The Rhode Island Public Health Institute (RIPHI) today announced their strong support of legislation (2021-S 0327 / 2021-H 5715) introduced by Sen. Valarie J. Lawson (D-Dist. 14, East Providence) and Rep. Jean Philippe Barros (D-Dist. 59, Pawtucket) establishing a tax on sugary drinks in Rhode Island. If enacted, the legislation would designate a portion of the revenues generated to expand access to nutritious food for low- income families by establishing a Retail SNAP Incentive Program that would incentivize consumption of healthy fruits and vegetables.
“Now, more than ever, many Rhode Islanders are hungry and have limited access to healthy foods. This important legislation will help alleviate hunger and promote healthy eating across Rhode Island,” said Dr. Amy Nunn, Executive Director of the Rhode Island Public Health Institute. “We are committed to developing innovative and long-term solutions to Rhode Island’s most pressing public health problems. RIPHI commends Senator Lawson and Representative Barros for their leadership on this issue.”
According to Healthy Food America, a sugary drinks tax can reduce sales of sugary beverages, improve health equity and reduce the rate of costly and preventable diseases. The State of Childhood Obesity also reports that in Rhode Island, obesity rates nearly tripled from 11.1 percent in 1990 to 30.0 percent in 2019. Rhode Island obesity rates are similar to those in the American South. Low-income populations and communities of color in Rhode Island also experience higher rates of obesity than non-Hispanic White communities.
Under the legislation, beverage distributors will pay a $.015 (one point five cents) tax per ounce on bottled sugary drinks, syrups, or powders offered for sale. The tax will not apply to products without added sugars, such as diet sodas or bottled water and provides a carve out for bottlers that generate under $2 million per year in revenue. A portion of the revenue generated from the tax will provide SNAP recipients with a minimum $0.50 credit on their EBT Card for each $1.00 spent on fresh fruits and vegetables at participating retailers to encourage the purchase of healthy foods.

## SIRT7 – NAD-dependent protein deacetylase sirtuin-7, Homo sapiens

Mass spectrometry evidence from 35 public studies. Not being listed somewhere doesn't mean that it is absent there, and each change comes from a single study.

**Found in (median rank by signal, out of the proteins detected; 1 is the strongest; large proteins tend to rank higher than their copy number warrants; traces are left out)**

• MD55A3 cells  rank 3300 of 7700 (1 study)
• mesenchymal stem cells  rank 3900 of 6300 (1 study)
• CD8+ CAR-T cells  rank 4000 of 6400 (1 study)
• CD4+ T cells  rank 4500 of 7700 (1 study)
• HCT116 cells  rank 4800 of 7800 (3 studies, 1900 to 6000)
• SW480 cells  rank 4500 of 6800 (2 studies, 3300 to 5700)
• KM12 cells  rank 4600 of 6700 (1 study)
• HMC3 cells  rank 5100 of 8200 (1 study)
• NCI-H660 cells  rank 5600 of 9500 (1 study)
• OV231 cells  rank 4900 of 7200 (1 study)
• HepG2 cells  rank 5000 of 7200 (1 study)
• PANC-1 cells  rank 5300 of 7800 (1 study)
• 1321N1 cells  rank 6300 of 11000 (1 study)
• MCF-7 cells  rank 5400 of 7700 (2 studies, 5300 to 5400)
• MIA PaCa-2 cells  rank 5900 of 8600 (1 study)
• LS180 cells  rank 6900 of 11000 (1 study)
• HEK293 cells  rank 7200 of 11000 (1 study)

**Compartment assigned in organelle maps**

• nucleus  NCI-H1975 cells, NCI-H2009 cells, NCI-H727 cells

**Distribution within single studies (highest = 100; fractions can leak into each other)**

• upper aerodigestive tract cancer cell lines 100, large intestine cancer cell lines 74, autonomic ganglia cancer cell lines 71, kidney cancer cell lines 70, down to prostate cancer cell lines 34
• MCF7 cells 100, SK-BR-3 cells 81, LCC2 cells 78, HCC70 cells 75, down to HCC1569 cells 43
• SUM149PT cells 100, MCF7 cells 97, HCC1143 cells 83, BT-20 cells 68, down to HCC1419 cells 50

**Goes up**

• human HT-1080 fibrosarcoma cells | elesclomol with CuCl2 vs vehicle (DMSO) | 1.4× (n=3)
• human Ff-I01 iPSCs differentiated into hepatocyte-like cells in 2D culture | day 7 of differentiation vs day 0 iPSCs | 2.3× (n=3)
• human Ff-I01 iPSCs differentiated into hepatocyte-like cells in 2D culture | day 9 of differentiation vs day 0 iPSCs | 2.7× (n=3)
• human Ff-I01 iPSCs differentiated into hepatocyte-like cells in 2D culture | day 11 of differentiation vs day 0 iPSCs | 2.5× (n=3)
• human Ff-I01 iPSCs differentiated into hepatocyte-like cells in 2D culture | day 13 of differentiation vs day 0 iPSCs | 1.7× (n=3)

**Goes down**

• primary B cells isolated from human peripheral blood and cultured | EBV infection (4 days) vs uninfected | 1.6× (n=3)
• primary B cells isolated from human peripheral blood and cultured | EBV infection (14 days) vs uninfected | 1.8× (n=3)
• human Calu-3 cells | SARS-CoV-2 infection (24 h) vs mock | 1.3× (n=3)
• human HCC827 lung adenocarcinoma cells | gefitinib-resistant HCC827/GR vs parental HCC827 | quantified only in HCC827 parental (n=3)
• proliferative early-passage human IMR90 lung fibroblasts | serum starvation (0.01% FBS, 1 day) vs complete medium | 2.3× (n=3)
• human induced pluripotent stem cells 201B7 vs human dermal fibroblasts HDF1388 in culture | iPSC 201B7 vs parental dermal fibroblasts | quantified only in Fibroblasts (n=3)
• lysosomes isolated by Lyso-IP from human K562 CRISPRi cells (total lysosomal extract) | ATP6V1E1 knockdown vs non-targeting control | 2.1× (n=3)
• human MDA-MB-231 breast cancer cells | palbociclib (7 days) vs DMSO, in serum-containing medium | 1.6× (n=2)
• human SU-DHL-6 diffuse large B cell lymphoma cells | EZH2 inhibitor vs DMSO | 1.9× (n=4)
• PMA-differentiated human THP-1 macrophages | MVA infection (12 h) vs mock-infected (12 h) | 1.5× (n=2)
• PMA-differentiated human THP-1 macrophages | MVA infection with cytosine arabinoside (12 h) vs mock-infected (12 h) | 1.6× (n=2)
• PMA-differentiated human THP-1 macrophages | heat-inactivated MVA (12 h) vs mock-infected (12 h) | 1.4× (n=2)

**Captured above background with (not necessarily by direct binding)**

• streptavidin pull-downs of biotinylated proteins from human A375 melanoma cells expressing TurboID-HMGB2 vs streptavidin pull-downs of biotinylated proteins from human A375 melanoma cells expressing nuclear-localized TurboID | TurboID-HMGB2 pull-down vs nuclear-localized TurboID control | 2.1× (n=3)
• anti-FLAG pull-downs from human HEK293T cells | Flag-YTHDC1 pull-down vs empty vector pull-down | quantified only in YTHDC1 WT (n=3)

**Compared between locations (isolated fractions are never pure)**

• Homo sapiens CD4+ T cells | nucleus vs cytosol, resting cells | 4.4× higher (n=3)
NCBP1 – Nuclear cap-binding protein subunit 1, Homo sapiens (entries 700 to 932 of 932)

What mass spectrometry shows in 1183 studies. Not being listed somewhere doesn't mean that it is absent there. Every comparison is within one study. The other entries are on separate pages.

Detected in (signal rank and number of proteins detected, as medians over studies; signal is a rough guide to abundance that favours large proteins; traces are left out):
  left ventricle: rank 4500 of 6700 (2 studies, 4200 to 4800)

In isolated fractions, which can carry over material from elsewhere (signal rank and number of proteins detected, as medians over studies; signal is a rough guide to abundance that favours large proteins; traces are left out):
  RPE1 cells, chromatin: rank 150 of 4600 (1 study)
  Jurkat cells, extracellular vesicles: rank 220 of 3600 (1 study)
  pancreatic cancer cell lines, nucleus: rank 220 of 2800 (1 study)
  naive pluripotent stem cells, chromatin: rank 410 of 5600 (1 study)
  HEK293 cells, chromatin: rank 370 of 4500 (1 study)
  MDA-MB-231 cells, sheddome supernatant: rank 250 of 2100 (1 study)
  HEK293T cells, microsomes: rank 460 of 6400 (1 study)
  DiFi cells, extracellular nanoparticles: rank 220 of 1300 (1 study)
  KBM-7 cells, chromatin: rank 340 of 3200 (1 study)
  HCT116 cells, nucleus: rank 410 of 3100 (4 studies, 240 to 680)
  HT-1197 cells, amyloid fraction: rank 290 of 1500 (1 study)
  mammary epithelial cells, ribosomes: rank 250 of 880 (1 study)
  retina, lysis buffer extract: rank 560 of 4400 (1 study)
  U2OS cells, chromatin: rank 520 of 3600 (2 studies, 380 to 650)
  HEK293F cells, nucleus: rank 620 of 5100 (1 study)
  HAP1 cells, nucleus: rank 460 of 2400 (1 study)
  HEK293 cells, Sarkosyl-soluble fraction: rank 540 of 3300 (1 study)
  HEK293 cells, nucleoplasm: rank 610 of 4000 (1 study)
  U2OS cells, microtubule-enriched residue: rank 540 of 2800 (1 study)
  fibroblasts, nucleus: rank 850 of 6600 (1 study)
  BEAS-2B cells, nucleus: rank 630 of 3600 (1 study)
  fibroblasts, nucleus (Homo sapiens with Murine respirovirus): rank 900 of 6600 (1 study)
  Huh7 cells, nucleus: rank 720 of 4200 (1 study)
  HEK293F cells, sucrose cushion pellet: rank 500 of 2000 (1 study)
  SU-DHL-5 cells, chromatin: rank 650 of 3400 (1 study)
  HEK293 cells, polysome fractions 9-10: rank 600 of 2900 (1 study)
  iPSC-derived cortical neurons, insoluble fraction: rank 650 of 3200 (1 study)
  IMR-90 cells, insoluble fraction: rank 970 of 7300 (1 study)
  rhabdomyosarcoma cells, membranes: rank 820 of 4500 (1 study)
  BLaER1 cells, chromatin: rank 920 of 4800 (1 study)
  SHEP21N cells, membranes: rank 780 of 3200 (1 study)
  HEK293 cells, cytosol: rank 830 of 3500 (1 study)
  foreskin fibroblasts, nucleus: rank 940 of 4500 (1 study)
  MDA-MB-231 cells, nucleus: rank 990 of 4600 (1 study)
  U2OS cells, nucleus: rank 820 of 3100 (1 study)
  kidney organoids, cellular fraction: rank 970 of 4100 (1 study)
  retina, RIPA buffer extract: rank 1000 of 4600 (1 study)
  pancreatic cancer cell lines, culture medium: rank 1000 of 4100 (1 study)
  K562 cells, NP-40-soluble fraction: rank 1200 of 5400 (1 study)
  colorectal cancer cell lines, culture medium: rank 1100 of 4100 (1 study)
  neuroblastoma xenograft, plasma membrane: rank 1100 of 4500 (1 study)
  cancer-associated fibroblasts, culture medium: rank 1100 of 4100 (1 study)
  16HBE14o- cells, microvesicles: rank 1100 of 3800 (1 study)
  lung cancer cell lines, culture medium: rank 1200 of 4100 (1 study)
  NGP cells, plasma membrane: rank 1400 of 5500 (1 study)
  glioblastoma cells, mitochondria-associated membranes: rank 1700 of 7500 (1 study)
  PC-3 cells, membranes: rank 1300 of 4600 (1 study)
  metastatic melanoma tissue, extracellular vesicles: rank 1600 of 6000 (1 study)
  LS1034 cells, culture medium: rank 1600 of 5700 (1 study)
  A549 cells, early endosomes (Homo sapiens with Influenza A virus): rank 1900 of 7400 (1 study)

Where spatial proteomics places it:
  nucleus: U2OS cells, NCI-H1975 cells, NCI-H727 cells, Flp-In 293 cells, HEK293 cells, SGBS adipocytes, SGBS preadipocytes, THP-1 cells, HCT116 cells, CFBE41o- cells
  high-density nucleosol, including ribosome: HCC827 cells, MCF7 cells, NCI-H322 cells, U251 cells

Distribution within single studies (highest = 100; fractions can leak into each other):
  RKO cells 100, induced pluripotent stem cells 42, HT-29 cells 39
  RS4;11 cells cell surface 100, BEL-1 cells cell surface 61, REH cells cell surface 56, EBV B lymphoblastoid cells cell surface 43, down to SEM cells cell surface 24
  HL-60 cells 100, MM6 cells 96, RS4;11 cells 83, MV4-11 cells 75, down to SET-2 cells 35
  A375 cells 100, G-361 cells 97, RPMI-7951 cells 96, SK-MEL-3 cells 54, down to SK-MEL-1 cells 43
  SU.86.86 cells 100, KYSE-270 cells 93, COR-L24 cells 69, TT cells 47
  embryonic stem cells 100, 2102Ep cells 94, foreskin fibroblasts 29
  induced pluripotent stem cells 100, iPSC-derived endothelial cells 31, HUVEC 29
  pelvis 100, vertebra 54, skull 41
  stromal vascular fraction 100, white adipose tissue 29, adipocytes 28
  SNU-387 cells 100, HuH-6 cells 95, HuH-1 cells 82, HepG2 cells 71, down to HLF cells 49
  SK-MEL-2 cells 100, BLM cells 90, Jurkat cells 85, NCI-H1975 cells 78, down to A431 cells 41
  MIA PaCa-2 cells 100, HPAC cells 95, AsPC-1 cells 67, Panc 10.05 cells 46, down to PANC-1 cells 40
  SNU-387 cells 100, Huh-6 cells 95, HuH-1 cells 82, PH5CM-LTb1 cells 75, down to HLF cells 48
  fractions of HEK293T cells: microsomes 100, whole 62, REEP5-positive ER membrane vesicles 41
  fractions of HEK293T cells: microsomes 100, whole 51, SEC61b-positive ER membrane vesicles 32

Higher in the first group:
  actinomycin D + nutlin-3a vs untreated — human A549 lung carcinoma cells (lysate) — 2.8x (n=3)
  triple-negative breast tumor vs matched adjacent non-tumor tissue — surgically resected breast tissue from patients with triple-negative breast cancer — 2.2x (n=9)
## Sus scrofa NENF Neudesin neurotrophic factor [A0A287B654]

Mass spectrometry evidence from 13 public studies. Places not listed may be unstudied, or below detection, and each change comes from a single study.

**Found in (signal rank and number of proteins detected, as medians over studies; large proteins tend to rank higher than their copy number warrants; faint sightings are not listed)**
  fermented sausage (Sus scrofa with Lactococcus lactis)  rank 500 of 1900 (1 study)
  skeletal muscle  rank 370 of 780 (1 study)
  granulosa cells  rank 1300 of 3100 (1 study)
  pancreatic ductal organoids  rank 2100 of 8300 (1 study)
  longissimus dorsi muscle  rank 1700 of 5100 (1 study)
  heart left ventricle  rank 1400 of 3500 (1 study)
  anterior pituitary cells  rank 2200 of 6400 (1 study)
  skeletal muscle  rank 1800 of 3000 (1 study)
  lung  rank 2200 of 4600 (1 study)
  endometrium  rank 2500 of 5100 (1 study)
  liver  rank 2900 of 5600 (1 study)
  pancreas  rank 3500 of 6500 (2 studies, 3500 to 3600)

“I’m proud that this legislation will work to address major public health issues in Rhode Island by reducing the amount of sugary drinks consumed, all while providing healthier incentives for our most vulnerable population,” said Senator Lawson. “This legislation is a win-win for Rhode Island, and I will be working diligently with Senate leadership and my colleagues in government to get it passed this session.”
“The pandemic has brought many things to light, particularly around food access and health disparities in our most vulnerable populations, and we need to make the appropriate investments to help correct this,” said Representative Barros. “I’m proud to introduce this legislation as a solution, and look forward to working with the House leadership to pass it.”
“We do not need to look far for proof that taxing sugary drinks is a proven policy for improving overall public health and addressing health inequities – taxes reduce sales of unhealthy sugary drinks substantially and generate revenues to improve the health and well-being of communities disproportionately affected by type 2 diabetes and other chronic disease linked to sugary drinks. For example, Seattle’s tax has raised $24 million per year in revenues and contributed to a 22% reduction in purchases of these products,” said Dr. Jim Krieger, Healthy Food America Executive Director and past co-chair of Seattle’s Sweetened Beverage Tax Community Advisory Board. “And the revenues have been used in part to greatly expand its Fresh Bucks nutrition incentive initiative and other healthy food access programs, making fruits and vegetables more affordable for thousands of low-income families. I applaud the RI state legislature for considering this important proposal.”